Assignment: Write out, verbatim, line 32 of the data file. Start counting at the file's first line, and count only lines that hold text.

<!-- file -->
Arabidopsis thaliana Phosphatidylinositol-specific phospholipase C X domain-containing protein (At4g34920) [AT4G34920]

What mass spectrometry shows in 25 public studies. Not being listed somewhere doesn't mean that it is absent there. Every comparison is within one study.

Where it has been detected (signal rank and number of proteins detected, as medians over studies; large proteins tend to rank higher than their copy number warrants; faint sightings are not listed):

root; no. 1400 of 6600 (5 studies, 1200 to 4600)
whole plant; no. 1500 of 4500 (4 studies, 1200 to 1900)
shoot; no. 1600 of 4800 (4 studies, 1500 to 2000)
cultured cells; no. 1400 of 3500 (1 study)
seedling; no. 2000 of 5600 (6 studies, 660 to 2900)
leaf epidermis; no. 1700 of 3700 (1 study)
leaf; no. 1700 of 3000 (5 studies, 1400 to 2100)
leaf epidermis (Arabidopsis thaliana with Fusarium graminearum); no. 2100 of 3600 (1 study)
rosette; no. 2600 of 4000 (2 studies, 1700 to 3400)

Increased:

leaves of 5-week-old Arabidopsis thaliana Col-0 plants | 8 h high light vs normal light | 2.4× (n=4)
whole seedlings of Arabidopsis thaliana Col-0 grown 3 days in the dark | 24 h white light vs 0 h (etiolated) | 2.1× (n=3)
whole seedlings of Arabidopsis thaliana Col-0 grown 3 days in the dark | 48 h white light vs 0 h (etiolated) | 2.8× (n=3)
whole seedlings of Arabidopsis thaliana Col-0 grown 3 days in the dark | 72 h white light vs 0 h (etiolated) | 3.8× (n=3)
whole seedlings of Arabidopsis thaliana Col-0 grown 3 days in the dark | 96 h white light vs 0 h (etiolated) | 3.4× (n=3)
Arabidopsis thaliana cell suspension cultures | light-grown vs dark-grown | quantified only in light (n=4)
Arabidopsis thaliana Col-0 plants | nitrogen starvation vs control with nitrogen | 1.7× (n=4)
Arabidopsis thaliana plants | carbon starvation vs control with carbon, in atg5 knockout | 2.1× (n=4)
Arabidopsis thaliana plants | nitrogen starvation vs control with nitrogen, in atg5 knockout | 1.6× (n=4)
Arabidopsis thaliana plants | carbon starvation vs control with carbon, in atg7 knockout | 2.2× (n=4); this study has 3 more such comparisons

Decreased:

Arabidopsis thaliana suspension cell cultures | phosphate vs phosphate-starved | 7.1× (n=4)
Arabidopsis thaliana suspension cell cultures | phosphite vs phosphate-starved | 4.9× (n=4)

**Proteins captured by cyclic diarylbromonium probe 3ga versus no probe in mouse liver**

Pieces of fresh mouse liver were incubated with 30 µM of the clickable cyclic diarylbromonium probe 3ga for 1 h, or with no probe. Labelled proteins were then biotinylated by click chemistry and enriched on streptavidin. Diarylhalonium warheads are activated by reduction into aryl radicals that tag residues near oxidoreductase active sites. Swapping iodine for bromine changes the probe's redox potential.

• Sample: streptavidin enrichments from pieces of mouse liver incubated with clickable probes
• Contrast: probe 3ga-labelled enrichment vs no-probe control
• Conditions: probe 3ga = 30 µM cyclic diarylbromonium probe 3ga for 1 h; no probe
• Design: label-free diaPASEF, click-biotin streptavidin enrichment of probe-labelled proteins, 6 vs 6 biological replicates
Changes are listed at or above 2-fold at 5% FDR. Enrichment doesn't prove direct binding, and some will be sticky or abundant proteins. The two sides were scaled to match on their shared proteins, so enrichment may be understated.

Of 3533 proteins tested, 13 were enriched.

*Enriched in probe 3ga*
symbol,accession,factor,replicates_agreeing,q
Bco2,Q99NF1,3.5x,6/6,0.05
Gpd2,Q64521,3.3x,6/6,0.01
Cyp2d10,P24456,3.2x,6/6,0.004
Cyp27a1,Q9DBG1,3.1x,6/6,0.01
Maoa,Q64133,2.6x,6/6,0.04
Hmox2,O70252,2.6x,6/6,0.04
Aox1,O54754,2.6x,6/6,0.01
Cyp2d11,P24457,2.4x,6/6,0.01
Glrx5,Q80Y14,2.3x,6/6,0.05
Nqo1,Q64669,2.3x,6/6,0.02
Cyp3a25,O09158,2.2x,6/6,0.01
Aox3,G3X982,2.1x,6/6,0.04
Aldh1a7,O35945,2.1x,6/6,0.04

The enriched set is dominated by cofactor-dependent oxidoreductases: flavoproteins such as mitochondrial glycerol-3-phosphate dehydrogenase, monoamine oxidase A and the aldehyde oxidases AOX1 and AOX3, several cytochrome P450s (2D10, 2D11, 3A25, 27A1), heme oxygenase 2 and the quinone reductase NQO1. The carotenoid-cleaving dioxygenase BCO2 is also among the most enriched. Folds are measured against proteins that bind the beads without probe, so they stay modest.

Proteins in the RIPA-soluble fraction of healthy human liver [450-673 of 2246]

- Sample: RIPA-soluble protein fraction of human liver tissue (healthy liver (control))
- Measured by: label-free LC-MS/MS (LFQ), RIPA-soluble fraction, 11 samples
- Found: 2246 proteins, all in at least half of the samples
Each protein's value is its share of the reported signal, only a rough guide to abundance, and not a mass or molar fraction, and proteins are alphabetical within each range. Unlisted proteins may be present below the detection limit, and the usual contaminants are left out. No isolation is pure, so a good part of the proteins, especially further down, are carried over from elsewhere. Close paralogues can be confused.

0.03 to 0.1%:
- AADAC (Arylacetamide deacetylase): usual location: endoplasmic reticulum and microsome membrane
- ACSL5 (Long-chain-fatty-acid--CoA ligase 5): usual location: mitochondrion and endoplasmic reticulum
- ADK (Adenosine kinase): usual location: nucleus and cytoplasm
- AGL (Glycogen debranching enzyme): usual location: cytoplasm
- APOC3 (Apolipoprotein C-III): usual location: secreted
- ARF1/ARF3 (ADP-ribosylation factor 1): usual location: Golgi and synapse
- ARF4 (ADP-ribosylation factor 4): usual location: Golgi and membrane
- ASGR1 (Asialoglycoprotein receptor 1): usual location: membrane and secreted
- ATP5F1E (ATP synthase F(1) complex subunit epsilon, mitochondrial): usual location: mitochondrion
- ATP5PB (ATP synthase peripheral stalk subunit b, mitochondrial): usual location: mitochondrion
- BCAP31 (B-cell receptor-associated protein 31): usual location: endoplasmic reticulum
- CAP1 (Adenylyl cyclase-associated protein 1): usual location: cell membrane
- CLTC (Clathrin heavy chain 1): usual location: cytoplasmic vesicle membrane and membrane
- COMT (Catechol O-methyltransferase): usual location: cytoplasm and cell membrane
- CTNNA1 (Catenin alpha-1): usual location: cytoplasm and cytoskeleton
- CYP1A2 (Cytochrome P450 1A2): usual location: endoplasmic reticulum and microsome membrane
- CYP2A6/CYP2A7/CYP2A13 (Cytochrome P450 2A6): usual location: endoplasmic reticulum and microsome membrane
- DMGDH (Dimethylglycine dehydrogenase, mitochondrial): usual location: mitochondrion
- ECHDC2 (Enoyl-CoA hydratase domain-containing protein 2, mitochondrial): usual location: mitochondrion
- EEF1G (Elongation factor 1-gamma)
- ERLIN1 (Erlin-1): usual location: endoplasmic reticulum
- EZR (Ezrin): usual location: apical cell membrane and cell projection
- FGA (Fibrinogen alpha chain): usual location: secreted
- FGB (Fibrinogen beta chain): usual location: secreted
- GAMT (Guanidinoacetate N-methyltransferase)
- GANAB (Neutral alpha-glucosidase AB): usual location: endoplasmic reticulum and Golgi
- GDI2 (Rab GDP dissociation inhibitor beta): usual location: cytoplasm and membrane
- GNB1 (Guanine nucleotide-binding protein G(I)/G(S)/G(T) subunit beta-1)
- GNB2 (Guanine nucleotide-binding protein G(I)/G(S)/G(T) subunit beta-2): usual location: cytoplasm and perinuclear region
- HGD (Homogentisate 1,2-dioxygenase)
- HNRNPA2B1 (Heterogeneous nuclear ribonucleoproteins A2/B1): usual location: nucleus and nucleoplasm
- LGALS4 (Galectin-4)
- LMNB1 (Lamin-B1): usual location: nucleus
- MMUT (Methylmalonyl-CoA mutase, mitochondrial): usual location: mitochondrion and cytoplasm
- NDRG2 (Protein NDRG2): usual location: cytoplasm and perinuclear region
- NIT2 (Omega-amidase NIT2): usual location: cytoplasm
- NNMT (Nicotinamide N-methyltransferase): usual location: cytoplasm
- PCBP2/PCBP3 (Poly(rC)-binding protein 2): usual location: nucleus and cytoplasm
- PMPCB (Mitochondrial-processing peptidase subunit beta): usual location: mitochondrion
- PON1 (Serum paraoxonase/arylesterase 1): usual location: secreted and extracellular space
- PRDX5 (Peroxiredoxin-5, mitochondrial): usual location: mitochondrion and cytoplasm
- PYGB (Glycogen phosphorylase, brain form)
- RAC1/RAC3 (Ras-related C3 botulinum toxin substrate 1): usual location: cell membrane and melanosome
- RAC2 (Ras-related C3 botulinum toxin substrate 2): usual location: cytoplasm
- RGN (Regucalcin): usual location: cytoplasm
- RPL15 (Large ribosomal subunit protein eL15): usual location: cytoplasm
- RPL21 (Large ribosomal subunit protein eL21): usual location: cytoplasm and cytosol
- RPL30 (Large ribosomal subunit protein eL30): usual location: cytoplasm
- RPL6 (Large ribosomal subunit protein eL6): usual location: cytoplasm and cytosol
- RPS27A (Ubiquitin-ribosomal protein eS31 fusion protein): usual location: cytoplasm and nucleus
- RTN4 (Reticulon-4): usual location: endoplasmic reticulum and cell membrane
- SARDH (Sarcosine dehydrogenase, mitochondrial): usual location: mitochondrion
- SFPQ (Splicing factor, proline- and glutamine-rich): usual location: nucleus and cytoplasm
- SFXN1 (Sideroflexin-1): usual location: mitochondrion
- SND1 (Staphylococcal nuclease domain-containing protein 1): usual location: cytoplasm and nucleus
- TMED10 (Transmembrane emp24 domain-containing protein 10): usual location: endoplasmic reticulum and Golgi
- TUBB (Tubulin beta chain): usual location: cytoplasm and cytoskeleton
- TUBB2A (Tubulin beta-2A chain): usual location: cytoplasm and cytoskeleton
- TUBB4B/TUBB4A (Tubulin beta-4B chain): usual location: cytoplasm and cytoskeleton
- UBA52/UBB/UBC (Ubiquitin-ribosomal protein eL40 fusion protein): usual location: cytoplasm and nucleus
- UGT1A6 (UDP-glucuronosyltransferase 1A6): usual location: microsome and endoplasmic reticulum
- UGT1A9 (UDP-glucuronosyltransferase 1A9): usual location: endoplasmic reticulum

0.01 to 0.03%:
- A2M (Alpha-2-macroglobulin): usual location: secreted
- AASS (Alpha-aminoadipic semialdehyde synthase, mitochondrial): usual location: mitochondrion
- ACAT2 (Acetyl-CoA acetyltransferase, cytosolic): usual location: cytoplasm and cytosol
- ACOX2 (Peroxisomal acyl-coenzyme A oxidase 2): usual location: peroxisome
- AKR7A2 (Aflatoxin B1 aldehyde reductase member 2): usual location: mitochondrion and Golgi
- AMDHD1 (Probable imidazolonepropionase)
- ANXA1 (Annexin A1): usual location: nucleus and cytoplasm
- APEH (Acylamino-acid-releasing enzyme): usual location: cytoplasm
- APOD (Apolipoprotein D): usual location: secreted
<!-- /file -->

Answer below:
• Design: label-free diaPASEF, click-biotin streptavidin enrichment of probe-labelled proteins, 6 vs 6 biological replicates